Friday, 17 January 2014

Quality Coaching - what does it look like?

reflections on effective coaching...

So much of the reading I am doing recently has focused on indicators of effective teaching.  As I read, my mind drifts naturally to thinking about how does this relate to coaching adolescent cross country skiers.  The parallels in ideas are striking.  Quality teaching and coaching definitely has some indicators.  The key to quality coaching is not whether a coach is seen to be 'excellent' by colleagues, but  rather, whether they are 'excellent' as seen by athletes.

According to Hattie in Visible Learning, quality teaching it seems can be enhanced by a teacher's verbal ability and interpersonal skills.  Coaches who can express their ideas articulately in language understood by athletes, and who can build relationships seem to be seen as better coaches by kids. But being a great coach of adolescents is a bit bigger than that.  Some of Hattie's other research findings would indicate that there are a number of other characteristics of coaches (teachers) that also are highly correlated with effective coaching.  These include:

- having high expectations - encouraging your athletes to place a high value on being a skilled and fit cross country ski racer

- teaching the language, the love, and the details of a sport - helping young athletes construct understandings of the technical, mental, and physical aspects of our sport

- monitoring and evaluating - getting kids to think about the nature and quality of their skiing - giving regular and effective feedback

- coaches who challenge athletes - encouraging kids to think through and problem solve

- coaches having a deep understanding of their coaching and its effect on athlete learning - thinking about how are go about interacting, teaching, assessing, and communicating

- having a high level of passion - loving what you do as a coach

- being adept at improvisation - being able to react to the immediate learning need of each athlete

- having respect for athletes - being respectful in voice tone, language, and appropriate personal boundaries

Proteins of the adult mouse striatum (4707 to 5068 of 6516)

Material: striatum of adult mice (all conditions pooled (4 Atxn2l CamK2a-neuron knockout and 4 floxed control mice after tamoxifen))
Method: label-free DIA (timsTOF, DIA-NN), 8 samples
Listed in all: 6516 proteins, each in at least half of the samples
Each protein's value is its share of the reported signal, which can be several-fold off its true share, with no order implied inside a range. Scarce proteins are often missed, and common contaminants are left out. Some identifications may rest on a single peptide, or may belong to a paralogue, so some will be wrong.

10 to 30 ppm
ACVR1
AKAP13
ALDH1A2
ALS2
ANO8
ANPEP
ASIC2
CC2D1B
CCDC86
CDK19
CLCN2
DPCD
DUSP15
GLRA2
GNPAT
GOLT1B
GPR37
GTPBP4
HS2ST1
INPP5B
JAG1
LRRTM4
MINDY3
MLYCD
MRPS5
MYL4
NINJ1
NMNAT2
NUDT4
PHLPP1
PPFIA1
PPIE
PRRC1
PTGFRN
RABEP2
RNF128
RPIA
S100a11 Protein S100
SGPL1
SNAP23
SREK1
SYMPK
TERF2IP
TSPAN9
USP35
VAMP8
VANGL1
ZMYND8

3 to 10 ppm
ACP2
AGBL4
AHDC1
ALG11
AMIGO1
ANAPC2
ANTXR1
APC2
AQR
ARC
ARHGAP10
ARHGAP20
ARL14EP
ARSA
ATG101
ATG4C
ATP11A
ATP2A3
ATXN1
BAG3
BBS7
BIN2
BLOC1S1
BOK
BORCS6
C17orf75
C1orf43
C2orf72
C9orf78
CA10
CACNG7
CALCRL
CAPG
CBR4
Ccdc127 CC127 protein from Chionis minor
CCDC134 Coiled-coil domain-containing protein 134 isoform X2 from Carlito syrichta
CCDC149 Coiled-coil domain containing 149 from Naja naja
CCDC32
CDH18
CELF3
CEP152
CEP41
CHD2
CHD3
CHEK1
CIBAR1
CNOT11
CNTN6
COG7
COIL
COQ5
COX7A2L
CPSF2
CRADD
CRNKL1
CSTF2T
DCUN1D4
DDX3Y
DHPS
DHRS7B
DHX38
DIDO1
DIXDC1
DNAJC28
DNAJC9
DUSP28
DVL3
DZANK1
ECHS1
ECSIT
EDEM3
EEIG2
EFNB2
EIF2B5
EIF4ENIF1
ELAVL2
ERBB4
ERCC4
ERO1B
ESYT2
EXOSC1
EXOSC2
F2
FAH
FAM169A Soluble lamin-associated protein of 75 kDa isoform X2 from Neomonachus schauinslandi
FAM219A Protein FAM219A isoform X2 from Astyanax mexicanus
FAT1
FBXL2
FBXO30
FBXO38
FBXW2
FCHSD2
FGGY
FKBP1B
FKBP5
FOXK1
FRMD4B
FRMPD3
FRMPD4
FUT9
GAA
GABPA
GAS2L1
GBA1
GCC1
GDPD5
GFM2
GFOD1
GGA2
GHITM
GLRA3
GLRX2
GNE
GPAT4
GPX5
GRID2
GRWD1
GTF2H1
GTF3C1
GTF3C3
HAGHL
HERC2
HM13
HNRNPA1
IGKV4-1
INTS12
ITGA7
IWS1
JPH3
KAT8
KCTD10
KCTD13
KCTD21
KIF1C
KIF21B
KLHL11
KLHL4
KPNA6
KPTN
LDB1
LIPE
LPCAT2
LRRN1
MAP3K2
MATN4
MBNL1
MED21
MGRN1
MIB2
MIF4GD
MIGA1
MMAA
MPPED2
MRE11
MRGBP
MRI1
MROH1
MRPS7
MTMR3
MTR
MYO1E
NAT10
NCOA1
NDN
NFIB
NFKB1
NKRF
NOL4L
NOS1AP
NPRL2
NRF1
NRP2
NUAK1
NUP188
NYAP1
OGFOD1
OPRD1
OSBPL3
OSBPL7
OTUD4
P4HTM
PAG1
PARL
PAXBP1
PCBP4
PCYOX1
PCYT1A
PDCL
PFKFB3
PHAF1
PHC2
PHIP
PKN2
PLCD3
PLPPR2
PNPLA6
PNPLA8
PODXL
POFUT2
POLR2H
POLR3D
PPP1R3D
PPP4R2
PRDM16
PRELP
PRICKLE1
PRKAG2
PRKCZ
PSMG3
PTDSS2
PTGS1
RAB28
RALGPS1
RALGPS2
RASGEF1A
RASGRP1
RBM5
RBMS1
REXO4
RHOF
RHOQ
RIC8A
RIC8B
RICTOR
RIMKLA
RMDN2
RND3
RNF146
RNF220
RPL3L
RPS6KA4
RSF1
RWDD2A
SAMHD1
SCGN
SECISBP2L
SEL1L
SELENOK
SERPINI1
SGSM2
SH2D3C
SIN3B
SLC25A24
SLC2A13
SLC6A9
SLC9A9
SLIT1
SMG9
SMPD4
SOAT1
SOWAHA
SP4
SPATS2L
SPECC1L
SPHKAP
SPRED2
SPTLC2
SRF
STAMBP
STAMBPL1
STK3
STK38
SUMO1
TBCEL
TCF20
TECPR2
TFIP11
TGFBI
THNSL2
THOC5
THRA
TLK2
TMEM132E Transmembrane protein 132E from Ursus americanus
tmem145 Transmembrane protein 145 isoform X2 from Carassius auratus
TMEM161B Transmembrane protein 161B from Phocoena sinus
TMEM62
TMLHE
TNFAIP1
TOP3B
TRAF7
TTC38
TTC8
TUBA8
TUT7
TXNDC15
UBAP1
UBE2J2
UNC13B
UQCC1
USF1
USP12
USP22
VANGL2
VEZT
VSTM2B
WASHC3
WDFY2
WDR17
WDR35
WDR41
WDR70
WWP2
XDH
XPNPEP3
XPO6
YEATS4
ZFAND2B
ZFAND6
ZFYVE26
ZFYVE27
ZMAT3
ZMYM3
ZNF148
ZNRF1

- having a positive practice culture/climate that fosters learning - adolescents can tell when the focus is on learning and improving

These aren't my ideas.  They come from John Hattie's book Visible Learning.  They are however my reflections on how his research based ideas relate to coaching adolescent cross country skiers.  When I read this stuff, I kind of go, ya, there are no big revelations in there.  But improving your practice as a coach, and striving for quality coaching asks us as coaches to reflect on what we're doing and extend the work we do in new ways.  That my friend, is the real value of these ideas about quality coaching.  Its work I try to do every day when I work with kids.  Try something new.  Push my envelope of skill a little more by taking an idea and changing how I interact with the kids I coach.  It is the only way to improve.  To try new things, to find areas of the work you do to improve. 

I know alot of teachers and coaches.  My experience is that those teachers and coaches who are most masterful at their work are folks who have made very deliberate attempts at improving aspects of their coaching or teaching.  They do this by reading, by talking with colleagues, by trying new strategies and methods. 

The fact is that Hattie's research would show that 'content' knowledge is not the biggest predictor of quality teaching.  The items listed above have a much stronger research based correlation to quality teaching. 

So you don't have to have competed in the Olympics to be an excellent coach.   Its not that olympic athletes can't be excellent coaches because in fact many olympic athletes go on to be highly successful coaches.  But research would show us that there are many other more important indicators of quality coaching than personal experience.  Most of those don't require initial expert content knowledge.

So...go for it.  My best pal in the world sent me a message the other day that read:

If you do not go after what you want, you will never have it.

If you do not ask, the answer will always be no.

If you do not step forward, you will always be in the same place.

That is one of the great benefits of best friends - they help nudge you along to become something better.  Thanks to my pal, Vince for doing that for me.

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